12. Adequate statistical analysis10002
      Total MINORS score15129920
      Maximum possible score2416161624
      0, Not reported; 1, reported but inadequate; 2, reported and adequate; MINORS, methodologic index for nonrandomized studies.
      a Items 9-12 only for comparative studies.

       Study and patient characteristics

      Five articles met the inclusion criteria, reporting 348 Flebogrif procedures in 392 patients. The study period of the included reports ranged from January 2011 to May 2019. In three of the five studies, the purpose was to investigate the efficacy and safety of Flebogrif.
      • Ciostek P.
      • Kowalski M.
      • Woźniak W.
      • Miłek T.
      • Myrcha P.
      • Migda B.
      Phlebogriffe—a new device for mechanochemical ablation of incompetent saphenous veins: a pilot study.
      • Iłźecki M.
      • Terlecki P.
      • Przywara S.
      • Iłźecka J.
      • Dave S.
      • Zubilewicz T.
      The novel minimally invasive mechano-chemical technique of the saphenous vein ablation: our center experience: results of 24 months follow-up.
      • Soliman M.D.
      • Ahmed H.
      Mechano-chemical endo-venous ablation of varicose veins with Flebogrif occlusion catheter.
      The purpose of one study was to evaluate the efficacy of Flebogrif by varying the POL foam concentrations.
      • Ammollo R.P.
      • Petrone A.
      • Giribono A.M.
      • Ferrante L.
      • Del Guercio L.
      • Bracale U.M.
      Early results of mechanochemical ablation with Flebogrif® in great saphenous vein insufficiency: does polidocanol concentration affect outcome?.
      In one study, the results of EVLA using a 1470-nm diode laser and a radial fiber were compared with results of Flebogrif.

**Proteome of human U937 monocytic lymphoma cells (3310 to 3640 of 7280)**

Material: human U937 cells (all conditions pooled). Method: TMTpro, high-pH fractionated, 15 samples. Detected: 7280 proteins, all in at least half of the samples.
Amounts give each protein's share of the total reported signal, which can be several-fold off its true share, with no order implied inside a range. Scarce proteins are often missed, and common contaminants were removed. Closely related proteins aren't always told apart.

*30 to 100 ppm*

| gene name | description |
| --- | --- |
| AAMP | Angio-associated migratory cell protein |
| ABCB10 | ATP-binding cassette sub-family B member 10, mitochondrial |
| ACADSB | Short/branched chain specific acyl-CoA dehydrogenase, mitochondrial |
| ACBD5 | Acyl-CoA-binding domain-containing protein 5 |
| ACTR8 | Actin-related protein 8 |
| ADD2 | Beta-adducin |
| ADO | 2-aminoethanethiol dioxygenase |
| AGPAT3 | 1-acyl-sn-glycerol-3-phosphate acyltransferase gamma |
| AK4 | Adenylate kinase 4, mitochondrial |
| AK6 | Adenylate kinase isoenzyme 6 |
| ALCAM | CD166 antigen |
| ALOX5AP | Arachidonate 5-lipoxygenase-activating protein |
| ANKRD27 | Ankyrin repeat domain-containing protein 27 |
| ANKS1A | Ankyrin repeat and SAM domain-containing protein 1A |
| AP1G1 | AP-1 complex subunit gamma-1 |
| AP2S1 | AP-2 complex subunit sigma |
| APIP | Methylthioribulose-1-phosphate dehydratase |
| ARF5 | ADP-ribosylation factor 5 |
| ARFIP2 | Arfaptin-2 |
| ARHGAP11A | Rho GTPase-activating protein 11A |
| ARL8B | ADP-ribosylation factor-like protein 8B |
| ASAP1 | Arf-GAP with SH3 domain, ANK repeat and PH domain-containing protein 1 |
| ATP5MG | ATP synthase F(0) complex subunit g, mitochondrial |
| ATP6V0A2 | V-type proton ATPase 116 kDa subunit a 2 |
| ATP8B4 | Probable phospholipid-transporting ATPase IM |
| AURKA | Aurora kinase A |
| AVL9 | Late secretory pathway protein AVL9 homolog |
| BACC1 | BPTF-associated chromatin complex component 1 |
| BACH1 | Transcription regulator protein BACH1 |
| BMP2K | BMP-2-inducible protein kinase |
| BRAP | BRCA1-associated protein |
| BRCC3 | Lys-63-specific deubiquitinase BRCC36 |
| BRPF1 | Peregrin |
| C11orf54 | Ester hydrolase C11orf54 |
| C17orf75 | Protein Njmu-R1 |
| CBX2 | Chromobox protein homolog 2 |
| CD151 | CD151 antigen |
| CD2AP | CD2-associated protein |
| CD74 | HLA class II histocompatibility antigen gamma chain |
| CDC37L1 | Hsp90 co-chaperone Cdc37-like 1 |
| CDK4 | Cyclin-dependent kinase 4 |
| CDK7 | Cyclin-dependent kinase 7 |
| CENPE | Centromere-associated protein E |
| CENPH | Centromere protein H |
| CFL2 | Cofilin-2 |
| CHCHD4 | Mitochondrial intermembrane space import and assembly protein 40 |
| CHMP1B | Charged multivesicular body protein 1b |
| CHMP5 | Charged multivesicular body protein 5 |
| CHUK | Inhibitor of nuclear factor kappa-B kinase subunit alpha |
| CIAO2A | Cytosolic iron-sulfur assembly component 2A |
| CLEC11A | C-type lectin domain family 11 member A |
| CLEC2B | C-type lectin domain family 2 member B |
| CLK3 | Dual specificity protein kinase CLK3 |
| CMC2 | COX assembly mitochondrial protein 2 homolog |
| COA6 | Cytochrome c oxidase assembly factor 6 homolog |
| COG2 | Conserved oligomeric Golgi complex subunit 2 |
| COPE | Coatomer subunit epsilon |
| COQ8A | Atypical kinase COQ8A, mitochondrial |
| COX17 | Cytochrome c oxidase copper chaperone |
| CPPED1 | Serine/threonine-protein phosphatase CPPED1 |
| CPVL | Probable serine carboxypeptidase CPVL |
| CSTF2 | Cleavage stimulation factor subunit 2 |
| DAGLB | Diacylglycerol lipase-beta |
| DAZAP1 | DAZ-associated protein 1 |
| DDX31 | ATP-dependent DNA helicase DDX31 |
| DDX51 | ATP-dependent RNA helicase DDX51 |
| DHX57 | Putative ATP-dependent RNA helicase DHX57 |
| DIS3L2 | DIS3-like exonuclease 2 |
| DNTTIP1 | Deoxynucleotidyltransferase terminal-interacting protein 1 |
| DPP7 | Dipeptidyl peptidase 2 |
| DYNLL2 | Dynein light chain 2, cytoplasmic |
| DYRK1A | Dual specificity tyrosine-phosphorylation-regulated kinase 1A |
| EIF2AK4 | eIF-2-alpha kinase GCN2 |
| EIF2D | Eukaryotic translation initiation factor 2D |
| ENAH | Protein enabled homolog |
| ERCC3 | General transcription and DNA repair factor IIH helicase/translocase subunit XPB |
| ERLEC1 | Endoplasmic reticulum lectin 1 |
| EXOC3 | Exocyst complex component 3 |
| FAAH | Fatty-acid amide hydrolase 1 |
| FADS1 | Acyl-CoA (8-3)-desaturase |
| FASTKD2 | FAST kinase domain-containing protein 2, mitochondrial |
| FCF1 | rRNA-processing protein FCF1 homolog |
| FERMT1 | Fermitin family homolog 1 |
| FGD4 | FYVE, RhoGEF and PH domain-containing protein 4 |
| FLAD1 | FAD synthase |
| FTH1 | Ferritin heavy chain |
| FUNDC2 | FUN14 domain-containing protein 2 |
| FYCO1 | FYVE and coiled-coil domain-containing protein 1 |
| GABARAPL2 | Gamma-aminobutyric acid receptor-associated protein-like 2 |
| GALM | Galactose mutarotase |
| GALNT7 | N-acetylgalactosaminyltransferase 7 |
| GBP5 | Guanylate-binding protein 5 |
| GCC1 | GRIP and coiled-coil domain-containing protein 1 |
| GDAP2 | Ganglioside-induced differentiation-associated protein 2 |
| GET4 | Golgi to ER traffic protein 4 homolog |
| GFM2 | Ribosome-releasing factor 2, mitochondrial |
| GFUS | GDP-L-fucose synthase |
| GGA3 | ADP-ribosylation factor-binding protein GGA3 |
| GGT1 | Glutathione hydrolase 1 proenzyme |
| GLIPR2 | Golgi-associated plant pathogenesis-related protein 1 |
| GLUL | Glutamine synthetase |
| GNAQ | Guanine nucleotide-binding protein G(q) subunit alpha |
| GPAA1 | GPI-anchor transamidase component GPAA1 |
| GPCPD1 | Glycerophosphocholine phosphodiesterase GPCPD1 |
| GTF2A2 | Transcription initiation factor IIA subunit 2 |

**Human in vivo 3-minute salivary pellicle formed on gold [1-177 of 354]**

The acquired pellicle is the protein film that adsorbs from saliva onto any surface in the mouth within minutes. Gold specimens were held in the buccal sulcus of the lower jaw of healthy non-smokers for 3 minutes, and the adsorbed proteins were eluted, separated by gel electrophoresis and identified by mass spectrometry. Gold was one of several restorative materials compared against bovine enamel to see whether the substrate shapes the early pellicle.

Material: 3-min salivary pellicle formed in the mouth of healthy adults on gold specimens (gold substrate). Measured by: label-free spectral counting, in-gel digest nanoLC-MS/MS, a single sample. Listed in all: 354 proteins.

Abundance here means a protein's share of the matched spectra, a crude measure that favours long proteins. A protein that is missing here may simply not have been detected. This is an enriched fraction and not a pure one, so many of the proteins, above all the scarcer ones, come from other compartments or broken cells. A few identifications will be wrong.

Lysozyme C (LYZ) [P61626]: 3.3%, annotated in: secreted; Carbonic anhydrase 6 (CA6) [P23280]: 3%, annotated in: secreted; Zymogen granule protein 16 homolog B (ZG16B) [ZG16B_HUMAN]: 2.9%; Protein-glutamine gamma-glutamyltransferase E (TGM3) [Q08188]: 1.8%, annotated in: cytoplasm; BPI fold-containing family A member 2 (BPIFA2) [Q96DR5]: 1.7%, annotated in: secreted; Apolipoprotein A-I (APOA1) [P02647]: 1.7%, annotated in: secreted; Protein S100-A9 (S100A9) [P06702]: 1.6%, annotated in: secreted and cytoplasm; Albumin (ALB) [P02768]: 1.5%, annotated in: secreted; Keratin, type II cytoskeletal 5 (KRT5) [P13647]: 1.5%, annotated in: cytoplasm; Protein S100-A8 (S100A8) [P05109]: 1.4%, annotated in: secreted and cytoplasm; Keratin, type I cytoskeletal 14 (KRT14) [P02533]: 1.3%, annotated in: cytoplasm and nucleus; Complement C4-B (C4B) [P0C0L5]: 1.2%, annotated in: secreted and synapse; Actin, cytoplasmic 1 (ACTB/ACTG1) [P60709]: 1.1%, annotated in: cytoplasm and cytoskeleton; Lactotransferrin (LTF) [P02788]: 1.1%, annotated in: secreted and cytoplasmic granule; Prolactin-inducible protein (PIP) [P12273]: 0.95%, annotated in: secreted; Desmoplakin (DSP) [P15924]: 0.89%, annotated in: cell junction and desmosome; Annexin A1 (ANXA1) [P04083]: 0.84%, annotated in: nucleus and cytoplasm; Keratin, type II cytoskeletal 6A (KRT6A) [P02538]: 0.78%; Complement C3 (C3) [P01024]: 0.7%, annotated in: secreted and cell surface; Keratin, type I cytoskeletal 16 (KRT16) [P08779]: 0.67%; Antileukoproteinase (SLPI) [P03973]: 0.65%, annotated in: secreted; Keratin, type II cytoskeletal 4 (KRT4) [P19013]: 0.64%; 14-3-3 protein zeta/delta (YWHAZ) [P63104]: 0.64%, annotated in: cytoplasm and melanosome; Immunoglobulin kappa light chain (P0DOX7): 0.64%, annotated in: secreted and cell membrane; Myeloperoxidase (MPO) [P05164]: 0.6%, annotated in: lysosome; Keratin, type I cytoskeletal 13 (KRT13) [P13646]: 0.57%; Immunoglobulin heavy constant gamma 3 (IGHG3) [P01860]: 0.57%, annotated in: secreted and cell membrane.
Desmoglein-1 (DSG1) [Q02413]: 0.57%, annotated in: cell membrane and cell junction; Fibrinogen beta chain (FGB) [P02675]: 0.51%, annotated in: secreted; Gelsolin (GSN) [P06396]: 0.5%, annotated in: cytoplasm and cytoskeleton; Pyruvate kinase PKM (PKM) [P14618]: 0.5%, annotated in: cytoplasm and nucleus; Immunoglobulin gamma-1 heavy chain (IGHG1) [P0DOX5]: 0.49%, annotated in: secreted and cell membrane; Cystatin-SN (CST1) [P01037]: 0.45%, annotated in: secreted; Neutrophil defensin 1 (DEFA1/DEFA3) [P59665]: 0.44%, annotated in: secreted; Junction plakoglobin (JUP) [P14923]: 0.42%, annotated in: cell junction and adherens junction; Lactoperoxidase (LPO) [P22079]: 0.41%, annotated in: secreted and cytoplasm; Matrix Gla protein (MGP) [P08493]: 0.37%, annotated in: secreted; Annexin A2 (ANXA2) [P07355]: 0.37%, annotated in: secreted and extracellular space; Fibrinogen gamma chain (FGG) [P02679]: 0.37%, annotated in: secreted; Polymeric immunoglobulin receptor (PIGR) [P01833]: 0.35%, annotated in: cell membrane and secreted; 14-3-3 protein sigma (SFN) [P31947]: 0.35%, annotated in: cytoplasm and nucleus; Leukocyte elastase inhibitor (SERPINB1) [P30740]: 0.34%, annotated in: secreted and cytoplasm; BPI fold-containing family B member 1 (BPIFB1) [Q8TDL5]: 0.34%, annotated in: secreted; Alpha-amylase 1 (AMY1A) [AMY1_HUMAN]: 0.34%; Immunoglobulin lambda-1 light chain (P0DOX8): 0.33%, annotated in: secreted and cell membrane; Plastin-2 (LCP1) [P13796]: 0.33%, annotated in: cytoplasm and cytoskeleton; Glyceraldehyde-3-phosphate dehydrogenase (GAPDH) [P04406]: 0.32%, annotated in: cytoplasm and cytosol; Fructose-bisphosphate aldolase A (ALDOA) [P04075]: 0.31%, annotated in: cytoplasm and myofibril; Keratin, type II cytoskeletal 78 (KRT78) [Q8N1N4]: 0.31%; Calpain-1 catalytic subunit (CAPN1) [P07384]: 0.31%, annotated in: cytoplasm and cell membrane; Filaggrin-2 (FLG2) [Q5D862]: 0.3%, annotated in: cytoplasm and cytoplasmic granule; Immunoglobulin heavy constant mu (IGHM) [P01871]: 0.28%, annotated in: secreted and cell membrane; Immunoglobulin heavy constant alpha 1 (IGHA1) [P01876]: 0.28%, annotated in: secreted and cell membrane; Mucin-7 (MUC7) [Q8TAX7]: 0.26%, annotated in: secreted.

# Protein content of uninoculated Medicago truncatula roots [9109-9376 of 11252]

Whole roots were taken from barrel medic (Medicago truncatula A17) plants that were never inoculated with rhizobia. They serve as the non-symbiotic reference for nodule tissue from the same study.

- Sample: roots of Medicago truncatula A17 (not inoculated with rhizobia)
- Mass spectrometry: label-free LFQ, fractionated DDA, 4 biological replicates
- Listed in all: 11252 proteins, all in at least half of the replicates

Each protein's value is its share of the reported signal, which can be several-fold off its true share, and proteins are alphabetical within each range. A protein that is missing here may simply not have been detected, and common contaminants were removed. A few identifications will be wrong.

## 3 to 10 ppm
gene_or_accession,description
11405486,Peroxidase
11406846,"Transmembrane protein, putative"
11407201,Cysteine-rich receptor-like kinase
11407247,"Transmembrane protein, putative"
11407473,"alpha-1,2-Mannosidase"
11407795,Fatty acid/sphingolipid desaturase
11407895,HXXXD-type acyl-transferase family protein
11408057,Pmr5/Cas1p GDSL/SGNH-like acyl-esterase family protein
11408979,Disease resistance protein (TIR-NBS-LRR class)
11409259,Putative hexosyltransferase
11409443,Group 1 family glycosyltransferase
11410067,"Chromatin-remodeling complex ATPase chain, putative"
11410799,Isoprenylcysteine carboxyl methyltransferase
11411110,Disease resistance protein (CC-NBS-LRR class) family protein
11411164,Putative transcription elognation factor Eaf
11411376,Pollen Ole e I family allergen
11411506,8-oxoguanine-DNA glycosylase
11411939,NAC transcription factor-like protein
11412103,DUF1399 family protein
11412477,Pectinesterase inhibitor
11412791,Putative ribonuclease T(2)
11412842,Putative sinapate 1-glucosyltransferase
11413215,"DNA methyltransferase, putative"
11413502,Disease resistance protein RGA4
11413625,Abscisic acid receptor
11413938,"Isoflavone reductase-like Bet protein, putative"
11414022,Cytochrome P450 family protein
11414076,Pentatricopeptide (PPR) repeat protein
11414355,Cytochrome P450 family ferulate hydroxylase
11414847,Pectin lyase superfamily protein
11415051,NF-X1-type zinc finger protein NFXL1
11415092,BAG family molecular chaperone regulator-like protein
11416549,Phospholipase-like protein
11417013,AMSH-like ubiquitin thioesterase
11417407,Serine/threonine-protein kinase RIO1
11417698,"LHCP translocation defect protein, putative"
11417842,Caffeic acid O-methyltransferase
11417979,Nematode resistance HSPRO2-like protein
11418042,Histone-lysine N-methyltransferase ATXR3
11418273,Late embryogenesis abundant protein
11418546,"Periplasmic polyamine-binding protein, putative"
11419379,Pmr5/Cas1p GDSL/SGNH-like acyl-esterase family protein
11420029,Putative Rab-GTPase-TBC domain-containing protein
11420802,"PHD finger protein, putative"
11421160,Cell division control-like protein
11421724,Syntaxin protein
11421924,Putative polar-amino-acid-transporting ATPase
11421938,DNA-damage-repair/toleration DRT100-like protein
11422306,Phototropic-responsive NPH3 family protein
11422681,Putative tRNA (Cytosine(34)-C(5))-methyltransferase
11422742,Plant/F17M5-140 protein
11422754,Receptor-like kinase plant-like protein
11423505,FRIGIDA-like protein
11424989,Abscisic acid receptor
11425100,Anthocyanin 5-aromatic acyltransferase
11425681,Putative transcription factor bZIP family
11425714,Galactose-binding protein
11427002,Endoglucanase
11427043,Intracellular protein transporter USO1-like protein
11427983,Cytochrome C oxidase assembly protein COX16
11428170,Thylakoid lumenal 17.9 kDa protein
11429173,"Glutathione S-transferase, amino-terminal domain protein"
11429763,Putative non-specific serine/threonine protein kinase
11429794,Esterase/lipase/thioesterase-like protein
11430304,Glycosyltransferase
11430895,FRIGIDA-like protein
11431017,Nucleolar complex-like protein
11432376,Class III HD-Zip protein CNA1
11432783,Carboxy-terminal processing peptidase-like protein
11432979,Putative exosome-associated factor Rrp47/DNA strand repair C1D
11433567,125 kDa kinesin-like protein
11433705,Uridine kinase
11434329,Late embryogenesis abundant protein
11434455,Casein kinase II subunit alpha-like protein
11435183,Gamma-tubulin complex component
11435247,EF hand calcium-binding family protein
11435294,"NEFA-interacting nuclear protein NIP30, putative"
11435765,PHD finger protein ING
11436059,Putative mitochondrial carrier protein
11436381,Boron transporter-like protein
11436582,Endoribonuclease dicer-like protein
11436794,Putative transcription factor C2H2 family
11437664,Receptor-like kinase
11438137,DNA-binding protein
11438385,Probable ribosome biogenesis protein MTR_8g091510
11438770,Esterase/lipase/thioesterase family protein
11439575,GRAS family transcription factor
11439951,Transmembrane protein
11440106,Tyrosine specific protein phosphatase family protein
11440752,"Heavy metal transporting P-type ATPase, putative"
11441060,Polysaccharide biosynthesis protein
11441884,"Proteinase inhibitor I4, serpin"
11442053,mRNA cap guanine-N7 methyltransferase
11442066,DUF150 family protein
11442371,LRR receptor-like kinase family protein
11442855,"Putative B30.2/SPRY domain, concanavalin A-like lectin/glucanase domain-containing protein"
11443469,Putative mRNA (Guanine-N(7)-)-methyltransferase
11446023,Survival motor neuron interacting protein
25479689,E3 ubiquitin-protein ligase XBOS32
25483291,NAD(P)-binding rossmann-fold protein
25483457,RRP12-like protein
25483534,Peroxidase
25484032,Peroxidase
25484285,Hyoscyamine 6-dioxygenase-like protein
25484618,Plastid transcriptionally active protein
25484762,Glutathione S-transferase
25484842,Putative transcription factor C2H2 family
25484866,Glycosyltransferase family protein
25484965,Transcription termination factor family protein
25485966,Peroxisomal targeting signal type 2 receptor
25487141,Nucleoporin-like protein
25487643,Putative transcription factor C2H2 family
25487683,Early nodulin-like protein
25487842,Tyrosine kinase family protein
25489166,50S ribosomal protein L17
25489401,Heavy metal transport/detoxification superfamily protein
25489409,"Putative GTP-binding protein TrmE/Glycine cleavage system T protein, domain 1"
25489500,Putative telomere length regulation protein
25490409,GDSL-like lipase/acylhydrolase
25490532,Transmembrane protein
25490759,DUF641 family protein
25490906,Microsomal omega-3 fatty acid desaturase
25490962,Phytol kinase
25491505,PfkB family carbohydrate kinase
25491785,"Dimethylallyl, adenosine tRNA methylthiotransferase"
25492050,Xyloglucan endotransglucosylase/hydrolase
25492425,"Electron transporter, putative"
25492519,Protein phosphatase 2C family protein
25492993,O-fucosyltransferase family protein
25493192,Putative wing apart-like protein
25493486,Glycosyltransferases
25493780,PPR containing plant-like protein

• Tawfik A.M.
      • Sorour W.A.
      • El-Laboudy M.E.
      Laser ablation versus mechanochemical ablation in the treatment of primary varicose veins: a randomized clinical trial.
      Two of the five studies had included patients who had been treated for great saphenous vein (GSV) incompetence.
      • Ammollo R.P.
      • Petrone A.
      • Giribono A.M.
      • Ferrante L.
      • Del Guercio L.
      • Bracale U.M.
      Early results of mechanochemical ablation with Flebogrif® in great saphenous vein insufficiency: does polidocanol concentration affect outcome?.
      ,
      • Tawfik A.M.
      • Sorour W.A.
      • El-Laboudy M.E.
      Laser ablation versus mechanochemical ablation in the treatment of primary varicose veins: a randomized clinical trial.
      The other three studies had included patients with GSV or small saphenous vein (SSV) incompetence.
      • Ciostek P.
      • Kowalski M.
      • Woźniak W.
      • Miłek T.
      • Myrcha P.
      • Migda B.
      Phlebogriffe—a new device for mechanochemical ablation of incompetent saphenous veins: a pilot study.
      • Iłźecki M.
      • Terlecki P.
      • Przywara S.
      • Iłźecka J.
      • Dave S.
      • Zubilewicz T.
      The novel minimally invasive mechano-chemical technique of the saphenous vein ablation: our center experience: results of 24 months follow-up.
      • Soliman M.D.
      • Ahmed H.
      Mechano-chemical endo-venous ablation of varicose veins with Flebogrif occlusion catheter.
      The characteristics of the included studies are summarized in Table II, and the baseline data of the included studies for the analysis are summarized in Table III.
      Table IICharacteristics of included studies
      InvestigatorDesignPeriodAimInclusion criteriaExclusion criteria
      Ammollo et al,
      • Ammollo R.P.
      • Petrone A.
      • Giribono A.M.
      • Ferrante L.
      • Del Guercio L.
      • Bracale U.M.
      Early results of mechanochemical ablation with Flebogrif® in great saphenous vein insufficiency: does polidocanol concentration affect outcome?.
      2020
      Prospective comparative1/2019-5/2019To assess efficacy of Flebogrif by varying POL foam concentrationsChronic venous disease symptoms; reflux at SFJ; linear GSV without large, tortuous truncular collaterals; GSV diameter at SFJ level of ≤60 mmNR
      Ciostek et al,
      • Ciostek P.
      • Kowalski M.
      • Woźniak W.
      • Miłek T.
      • Myrcha P.
      • Migda B.
      Phlebogriffe—a new device for mechanochemical ablation of incompetent saphenous veins: a pilot study.
      2015
      Prospective case series2011-2013To assess efficacy and safety of FlebogrifPrimary GSV or SSV incompetence; CEAP C2-C6NR
      Iłźecki et al,
      • Iłźecki M.
      • Terlecki P.
      • Przywara S.
      • Iłźecka J.
      • Dave S.
      • Zubilewicz T.